[Thirteenth installment  – If you are new to this journey, start at the 1st chapter in my 8 months pregnant with 2 broken legs journey as chronicled in my book Say Bump and Take a Left, How I Birthed a Baby and a Business after a Huge Bump in the Road.]

My lack of drive and subsequent decrease in income when I returned to Blue Ribbon was masked by the fact that I had switched to part time, and my husband took over the financial security of our family.

I couldn’t stop thinking of this new idea, and by the fall of 2002 couldn’t stop talking to my husband about it.  Duane is not a big financial risk taker, so it took a long time and a lot of solid research on my part before he started warming up to the idea.  The internet was almost as old as Evan, and I couldn’t find a single novelty maternity company, let alone product that came up in my Google searches.

My obsession grew stronger.

If no one was there yet, I could be the first, and have a competitive edge.  My husband’s interest warmed further.

“But I don’t know anything about starting a business,” I told myself.

“How would I do it?”

“Where would I run it?”

“Where would I get the money?”

“What about Blue Ribbon?”

“My kids are too young – they need me!”

The prospect of starting a novelty maternity company produced the same kind of shock and disbelief as when the E.R. Doctor told me “Well, you did it good, you broke them both.”  Only, the tornado swirling around me now was fear mixed with excitement rather than depression.

If I could handle that original cyclone, and get through that situation of broken legs while pregnant, I told myself, I know I can do something as simple as start a business.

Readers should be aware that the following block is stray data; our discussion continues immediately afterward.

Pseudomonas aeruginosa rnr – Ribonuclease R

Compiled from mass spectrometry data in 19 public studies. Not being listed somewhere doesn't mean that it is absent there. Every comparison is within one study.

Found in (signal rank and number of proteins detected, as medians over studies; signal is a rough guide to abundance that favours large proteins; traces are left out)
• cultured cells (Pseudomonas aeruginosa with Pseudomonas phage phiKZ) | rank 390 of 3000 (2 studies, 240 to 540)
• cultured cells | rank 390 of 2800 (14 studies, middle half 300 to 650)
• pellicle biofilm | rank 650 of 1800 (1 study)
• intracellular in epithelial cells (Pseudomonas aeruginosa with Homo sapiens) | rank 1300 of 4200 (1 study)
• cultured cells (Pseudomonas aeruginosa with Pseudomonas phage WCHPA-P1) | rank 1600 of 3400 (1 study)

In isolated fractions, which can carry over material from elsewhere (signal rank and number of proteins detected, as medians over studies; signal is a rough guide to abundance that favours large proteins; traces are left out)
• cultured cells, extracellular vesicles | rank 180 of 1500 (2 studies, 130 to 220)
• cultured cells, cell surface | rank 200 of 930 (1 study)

The lies we tell ourselves when we are naive first timers allow for many people’s brains to expand and form budding entrepreneurs.

My profession at the time gave me an incredible advantage.  If I wanted to start an internet business, internet techies were readily available.  I started calling some of my most trusted placements, and asking their advice.  My brain and confidence expanded further.

I learned about the creation of a website and credit card processing.  I came up with a name based on the book I read to my boys every night – ‘Mama Loves’.  I thought that people would be confused about which spelling of ‘Mama’ to use, so I changed it to ‘Mommy Loves’, and my obsession became a business – a home based business.

The next question I needed answered was, “Where am I going to get some money?”

Once my In-Laws heard what I was contemplating, and saw what I had created thus far, they offered me $5,000 to start the business.  My Father-in-law was very fatherly in his advice, and my Mother-in-law again praised me for my creativity.

Ever since I met Jean in 1979, she has praised me for my creativity by way of belittling herself for her supposed lack of it.  I have played the Cello since junior high school, and my In-Laws bought me a Cello a year after meeting me.  Anytime I played music, cooked a delicious meal, created a greeting card for a friend or did some other fun, creative thing, Jean would respond in the same way:

“Wow!  I wish I was as creative as you are!  I must have been standing in the wrong line for the wrong door when they were handing out creativity, because I didn’t get any of this when I was born.  You have more creativity in your little finger than I have in my whole body!”

Almost 30 years later now, I can confidently say that she was wrong.  Playing music, cooking and having fun with a computer are all nothing compared to creating a nurturing, responsible, loving human being.  And, anyone can force themselves out of their comfort zone, and try something new and different.  I dare you to do just that.   Jean created this amazing man for me to marry, and I just hope I can do the same for my future Daughters-in-law.